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Reuters Health Information (2012-06-18): Arthritis 'medical food' Limbrel tied to liver injury

Clinical

Arthritis 'medical food' Limbrel tied to liver injury

Last Updated: 2012-06-18 18:45:10 -0400 (Reuters Health)

NEW YORK (Reuters Health) - A "medical food" sold as an arthritis treatment may have caused four cases of acute liver failure, researchers reported Monday.

The product in question is called flavocoxid, sold under the brand-name Limbrel. It contains flavonoids, including catechins, which are best known as components of green tea.

Limbrel is considered a medical food. It is available by prescription only, to treat osteoarthritis. But medical foods in the U.S. don't have to be proven safe and effective before they're marketed.

In a report in Annals of Internal Medicine, researchers describe four cases in which Limbrel users developed abdominal pain, jaundice, pruritus, and fever, along with elevated liver enzymes. All four recovered after they stopped using the product.

The researchers cannot say with certainty that all four cases were caused by Limbrel.

"There's no single test you can do to say, 'Bingo, it's caused by this,'" said lead author Dr. Naga Chalasani, of Indiana University School of Medicine in Indianapolis.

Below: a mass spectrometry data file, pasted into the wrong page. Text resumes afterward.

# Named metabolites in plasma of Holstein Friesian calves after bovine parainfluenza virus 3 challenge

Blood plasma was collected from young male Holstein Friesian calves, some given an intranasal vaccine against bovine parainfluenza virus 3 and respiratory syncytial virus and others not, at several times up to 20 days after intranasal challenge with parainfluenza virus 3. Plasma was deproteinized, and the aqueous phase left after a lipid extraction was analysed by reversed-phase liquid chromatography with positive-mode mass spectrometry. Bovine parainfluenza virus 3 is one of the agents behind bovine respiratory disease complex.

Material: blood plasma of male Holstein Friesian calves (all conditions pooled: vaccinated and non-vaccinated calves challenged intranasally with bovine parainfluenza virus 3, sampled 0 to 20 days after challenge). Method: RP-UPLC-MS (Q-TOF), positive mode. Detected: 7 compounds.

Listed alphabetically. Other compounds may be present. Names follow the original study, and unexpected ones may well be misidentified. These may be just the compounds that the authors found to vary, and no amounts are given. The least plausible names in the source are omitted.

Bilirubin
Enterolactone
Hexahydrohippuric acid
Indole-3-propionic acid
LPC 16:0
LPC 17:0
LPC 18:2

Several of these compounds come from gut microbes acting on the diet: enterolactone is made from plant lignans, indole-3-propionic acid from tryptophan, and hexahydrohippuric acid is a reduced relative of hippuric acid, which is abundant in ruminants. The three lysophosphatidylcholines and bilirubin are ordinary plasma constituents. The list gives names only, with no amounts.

But he said three of the cases were "highly likely" to have been caused by Limbrel. The fourth was "possibly" caused by the product.

Timing was a big clue. All four patients developed signs of liver toxicity within three months of starting the arthritis treatment. And all got better within three to 12 weeks of stopping it.

Scottsdale, Arizona-based Primus Pharmaceuticals, which makes Limbrel, did not return calls seeking a comment.

The four hepatotoxicity cases turned up as part of an ongoing surveillance study of liver injury caused by drugs or herbal supplements. Between 2004 and 2010, researchers at several U.S. medical centers enrolled 877 patients who were thought to have liver damage from a medication or supplement.

Four of those cases were linked to Limbrel.

It's not fully clear why the product would damage the liver. "That's the million-dollar question," Dr. Chalasani said.

But he and his colleagues suspect it may be the catechin content. Green tea extracts, which contain high concentrations of catechins, have been linked to liver toxicity.

Even if catechins are to blame, that still leaves the question of why only certain Limbrel users would develop liver problems. "There has to also be some kind of susceptibility" to liver injury, Dr. Chalasani said, noting that it could be a genetic vulnerability.

Also unclear is how many Limbrel users out there may have suffered liver injury.

Besides the four cases in this report, Primus has gotten eight reports of "clinically apparent" liver toxicity that the company shared with Dr. Chalasani's team.

The product is not widely used. Worldwide, it seems that about 400,000 prescriptions have been written for Limbrel, Dr. Chalasani noted.

SOURCE: http://bit.ly/PeuCrl

Ann Intern Med 2012.

 
 
 
 
                 
 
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